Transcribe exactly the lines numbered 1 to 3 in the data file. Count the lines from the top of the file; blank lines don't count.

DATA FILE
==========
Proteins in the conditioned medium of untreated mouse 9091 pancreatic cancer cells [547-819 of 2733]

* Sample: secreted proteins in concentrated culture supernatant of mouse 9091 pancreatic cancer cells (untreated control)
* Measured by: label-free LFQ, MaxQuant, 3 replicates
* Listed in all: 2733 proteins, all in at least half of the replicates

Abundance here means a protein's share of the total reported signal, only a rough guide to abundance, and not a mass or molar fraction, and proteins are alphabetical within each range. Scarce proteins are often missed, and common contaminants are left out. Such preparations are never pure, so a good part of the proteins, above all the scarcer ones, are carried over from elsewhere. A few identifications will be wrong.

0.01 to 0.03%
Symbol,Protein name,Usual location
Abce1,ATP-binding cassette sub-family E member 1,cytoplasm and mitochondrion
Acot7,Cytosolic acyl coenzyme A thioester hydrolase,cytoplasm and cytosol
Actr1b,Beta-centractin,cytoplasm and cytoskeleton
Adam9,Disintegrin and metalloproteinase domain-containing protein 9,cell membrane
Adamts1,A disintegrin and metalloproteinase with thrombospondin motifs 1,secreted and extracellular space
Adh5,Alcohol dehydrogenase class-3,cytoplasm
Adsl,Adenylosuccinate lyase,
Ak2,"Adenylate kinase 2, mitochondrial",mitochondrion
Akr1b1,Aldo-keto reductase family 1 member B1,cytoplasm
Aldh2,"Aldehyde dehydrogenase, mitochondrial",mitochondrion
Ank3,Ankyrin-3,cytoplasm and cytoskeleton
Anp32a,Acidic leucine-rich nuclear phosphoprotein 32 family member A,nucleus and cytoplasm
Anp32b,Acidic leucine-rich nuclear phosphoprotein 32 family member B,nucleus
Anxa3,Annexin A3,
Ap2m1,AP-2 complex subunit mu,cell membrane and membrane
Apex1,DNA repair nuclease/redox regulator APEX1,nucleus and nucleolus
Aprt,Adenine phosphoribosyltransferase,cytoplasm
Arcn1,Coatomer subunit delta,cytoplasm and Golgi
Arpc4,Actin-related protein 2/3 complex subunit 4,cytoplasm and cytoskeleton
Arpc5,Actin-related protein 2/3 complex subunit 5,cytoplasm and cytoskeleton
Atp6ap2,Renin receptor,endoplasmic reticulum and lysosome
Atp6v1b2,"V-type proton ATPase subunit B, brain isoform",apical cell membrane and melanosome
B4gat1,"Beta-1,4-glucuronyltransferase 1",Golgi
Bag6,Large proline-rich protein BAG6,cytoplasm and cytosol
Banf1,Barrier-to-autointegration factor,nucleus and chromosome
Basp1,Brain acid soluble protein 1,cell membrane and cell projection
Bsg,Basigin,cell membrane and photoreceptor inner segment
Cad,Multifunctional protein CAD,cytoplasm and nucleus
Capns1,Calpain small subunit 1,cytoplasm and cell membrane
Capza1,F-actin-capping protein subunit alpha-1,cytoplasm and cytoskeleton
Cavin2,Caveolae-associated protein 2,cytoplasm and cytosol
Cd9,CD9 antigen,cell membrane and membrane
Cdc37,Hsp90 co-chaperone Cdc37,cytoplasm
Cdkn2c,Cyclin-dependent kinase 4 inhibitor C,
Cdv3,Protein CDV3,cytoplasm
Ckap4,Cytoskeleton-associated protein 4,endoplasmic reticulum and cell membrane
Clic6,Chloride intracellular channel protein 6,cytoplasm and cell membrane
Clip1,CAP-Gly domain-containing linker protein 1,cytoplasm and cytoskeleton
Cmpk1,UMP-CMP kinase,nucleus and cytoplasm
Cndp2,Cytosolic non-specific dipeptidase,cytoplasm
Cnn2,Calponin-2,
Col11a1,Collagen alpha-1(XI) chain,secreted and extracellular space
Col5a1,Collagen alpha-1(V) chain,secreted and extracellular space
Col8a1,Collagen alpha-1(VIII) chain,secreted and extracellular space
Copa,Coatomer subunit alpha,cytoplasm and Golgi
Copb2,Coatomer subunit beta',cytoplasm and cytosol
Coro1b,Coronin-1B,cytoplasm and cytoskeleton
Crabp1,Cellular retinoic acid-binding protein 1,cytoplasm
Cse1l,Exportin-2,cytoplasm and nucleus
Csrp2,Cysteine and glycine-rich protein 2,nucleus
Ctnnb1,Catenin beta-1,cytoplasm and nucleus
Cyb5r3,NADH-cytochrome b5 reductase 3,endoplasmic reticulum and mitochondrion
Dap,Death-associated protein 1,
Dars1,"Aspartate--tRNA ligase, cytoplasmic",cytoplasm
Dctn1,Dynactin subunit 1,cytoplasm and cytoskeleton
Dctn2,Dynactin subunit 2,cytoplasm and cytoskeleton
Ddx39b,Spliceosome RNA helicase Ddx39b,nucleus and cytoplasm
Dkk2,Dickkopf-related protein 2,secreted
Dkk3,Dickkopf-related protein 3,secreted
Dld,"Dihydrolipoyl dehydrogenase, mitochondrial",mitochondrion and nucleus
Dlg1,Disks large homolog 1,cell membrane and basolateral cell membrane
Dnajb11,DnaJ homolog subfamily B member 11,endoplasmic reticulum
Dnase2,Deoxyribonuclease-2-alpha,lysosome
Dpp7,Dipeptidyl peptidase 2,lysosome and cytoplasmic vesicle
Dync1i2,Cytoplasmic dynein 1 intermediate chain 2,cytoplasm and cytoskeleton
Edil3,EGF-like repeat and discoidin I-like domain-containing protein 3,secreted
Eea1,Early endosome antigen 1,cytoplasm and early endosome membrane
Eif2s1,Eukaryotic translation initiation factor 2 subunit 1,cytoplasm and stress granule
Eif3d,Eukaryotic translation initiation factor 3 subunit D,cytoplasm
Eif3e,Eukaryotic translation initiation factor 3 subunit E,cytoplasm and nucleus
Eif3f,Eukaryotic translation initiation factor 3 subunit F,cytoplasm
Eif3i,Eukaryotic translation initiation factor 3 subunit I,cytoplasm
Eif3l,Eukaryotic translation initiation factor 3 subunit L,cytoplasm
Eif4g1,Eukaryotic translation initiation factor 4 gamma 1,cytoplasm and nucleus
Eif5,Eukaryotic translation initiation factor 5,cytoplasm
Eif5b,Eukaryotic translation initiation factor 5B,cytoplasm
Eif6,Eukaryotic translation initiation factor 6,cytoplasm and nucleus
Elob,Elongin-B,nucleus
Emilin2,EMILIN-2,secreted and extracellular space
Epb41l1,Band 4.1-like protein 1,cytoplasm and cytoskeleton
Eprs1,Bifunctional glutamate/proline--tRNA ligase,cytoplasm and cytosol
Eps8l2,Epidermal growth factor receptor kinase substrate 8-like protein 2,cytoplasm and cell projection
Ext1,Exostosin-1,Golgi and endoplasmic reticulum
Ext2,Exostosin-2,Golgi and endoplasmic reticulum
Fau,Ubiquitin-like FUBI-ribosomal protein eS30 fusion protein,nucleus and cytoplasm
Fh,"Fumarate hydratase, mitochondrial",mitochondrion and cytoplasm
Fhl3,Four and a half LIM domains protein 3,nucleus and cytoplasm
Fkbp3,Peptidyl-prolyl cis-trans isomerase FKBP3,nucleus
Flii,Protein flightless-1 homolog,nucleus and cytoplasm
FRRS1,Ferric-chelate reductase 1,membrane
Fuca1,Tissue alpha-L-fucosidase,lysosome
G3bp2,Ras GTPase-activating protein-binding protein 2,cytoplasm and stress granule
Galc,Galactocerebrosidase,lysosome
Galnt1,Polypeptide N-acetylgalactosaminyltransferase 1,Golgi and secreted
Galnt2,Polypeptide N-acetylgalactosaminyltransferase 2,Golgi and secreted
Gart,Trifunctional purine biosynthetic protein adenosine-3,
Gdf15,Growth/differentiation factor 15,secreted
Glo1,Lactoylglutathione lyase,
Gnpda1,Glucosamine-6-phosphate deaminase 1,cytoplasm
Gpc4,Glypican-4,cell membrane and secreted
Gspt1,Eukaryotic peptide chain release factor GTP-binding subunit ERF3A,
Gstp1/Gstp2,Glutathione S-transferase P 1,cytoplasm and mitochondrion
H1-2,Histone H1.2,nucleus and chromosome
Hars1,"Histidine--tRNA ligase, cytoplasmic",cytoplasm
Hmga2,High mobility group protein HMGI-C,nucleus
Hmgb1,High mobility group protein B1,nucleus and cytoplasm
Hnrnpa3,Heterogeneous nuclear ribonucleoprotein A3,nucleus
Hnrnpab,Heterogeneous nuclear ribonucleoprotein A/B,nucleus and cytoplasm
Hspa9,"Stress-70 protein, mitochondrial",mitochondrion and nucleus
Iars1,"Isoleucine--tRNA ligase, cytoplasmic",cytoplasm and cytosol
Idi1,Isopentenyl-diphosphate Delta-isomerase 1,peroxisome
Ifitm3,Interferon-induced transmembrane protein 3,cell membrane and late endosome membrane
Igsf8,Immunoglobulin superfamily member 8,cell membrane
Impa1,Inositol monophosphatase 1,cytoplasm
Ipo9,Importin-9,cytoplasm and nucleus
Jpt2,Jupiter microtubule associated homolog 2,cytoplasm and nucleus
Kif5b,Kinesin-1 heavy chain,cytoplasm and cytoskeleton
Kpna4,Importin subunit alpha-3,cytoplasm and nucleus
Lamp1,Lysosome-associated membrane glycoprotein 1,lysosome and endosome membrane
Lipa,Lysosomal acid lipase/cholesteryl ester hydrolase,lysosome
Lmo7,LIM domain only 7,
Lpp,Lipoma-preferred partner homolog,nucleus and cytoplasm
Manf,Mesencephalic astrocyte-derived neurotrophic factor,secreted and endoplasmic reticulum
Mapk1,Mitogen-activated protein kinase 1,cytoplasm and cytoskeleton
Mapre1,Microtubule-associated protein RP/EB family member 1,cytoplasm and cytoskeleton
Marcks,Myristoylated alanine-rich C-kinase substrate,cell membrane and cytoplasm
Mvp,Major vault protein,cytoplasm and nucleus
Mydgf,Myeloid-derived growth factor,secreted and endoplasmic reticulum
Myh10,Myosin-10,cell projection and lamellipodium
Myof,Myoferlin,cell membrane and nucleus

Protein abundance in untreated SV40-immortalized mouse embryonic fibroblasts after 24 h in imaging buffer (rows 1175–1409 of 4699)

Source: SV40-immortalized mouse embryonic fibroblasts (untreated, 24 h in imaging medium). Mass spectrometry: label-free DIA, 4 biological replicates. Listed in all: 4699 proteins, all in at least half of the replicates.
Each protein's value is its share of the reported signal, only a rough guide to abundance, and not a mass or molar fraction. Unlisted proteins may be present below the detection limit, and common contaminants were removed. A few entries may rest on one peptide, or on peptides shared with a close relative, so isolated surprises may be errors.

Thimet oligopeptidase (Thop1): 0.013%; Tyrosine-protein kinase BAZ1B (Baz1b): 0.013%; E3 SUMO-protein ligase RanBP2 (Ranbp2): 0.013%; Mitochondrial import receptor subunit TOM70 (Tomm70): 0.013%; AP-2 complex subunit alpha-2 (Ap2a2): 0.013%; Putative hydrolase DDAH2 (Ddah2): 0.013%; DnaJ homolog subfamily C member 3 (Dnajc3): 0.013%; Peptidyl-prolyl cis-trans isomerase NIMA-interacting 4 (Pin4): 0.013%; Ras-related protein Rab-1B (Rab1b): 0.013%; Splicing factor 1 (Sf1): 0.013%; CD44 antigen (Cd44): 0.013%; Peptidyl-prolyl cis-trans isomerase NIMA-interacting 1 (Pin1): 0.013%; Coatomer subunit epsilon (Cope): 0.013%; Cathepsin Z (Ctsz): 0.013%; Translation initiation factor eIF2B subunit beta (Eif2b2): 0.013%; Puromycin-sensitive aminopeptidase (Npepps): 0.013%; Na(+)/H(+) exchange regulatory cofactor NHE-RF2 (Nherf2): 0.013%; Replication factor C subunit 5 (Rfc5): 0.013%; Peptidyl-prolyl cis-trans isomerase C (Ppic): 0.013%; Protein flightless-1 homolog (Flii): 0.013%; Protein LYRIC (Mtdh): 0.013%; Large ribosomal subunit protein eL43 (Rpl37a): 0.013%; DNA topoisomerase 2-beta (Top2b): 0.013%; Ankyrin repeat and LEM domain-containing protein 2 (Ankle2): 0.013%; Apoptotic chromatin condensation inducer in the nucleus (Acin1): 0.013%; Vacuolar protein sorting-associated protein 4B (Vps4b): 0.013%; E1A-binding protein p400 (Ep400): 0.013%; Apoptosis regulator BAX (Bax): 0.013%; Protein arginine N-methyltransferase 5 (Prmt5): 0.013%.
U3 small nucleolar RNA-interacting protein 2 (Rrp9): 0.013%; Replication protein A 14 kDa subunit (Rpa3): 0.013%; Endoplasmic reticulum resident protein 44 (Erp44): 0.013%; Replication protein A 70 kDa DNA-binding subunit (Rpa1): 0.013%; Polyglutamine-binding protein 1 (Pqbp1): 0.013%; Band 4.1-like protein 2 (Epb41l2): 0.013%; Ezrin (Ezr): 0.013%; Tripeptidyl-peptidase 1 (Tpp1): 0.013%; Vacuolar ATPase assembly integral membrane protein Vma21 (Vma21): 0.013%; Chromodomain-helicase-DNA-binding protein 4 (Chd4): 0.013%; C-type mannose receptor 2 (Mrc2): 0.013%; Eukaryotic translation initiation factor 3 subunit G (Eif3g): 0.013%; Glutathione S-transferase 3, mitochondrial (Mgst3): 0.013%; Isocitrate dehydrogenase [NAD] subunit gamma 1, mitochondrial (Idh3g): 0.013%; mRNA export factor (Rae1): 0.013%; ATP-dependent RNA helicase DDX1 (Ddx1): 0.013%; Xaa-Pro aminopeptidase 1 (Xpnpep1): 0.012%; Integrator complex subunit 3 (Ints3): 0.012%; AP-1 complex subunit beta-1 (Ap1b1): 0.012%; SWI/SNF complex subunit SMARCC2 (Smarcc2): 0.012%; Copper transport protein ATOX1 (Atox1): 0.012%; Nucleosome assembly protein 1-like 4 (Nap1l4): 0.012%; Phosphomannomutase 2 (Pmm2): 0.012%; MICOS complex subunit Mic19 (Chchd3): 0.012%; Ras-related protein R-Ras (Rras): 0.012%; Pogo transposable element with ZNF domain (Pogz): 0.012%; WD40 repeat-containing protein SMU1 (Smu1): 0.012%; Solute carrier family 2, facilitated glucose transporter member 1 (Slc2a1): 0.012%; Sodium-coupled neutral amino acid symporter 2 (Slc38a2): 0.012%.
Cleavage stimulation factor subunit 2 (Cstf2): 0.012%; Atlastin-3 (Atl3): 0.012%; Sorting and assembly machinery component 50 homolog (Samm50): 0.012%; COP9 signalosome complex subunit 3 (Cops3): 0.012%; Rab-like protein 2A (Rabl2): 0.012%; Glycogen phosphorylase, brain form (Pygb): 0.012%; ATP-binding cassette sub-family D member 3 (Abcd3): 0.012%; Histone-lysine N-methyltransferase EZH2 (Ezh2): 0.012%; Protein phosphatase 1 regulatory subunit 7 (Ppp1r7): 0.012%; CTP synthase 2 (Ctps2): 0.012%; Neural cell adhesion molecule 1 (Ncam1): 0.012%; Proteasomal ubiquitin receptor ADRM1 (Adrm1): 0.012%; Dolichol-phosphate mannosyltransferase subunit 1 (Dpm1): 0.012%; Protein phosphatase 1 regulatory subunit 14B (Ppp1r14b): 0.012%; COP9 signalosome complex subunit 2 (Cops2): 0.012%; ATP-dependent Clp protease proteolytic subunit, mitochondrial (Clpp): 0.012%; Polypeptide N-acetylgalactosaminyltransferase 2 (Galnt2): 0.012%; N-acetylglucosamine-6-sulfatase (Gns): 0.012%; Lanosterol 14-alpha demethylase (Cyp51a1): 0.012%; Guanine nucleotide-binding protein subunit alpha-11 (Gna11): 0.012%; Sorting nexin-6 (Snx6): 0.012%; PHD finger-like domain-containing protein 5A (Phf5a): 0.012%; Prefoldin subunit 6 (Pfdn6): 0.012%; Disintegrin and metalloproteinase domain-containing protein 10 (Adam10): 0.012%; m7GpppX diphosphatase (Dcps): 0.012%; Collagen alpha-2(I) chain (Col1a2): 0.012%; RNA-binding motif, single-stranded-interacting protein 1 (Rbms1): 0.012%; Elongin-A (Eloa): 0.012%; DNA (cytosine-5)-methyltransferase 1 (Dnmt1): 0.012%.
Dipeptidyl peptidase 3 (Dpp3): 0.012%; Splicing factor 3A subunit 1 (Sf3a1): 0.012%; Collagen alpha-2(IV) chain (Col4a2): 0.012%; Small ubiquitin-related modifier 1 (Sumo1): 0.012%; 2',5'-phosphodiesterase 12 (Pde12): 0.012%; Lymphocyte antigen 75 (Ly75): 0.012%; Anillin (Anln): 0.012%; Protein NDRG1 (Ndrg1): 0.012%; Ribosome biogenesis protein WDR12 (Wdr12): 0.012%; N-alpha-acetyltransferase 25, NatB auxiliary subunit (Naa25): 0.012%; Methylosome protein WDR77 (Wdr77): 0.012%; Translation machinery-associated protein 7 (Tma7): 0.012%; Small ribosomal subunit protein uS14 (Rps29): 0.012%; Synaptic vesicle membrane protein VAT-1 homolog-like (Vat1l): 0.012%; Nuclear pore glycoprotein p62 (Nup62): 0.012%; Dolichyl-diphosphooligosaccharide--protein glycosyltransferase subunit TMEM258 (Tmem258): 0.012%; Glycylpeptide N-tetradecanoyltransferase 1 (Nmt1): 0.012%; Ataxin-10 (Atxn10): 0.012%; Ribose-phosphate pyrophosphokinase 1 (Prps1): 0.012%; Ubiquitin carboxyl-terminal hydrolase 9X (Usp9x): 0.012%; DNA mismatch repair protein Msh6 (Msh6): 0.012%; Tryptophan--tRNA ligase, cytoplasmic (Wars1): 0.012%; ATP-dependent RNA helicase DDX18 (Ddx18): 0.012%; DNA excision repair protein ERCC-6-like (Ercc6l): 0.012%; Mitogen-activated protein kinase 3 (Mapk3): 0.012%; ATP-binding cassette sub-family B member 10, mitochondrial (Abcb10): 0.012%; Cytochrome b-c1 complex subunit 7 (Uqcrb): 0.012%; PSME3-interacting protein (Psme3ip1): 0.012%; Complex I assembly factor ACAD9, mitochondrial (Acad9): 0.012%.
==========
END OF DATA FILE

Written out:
Proteins in the conditioned medium of untreated mouse 9091 pancreatic cancer cells [547-819 of 2733]

* Sample: secreted proteins in concentrated culture supernatant of mouse 9091 pancreatic cancer cells (untreated control)
* Measured by: label-free LFQ, MaxQuant, 3 replicates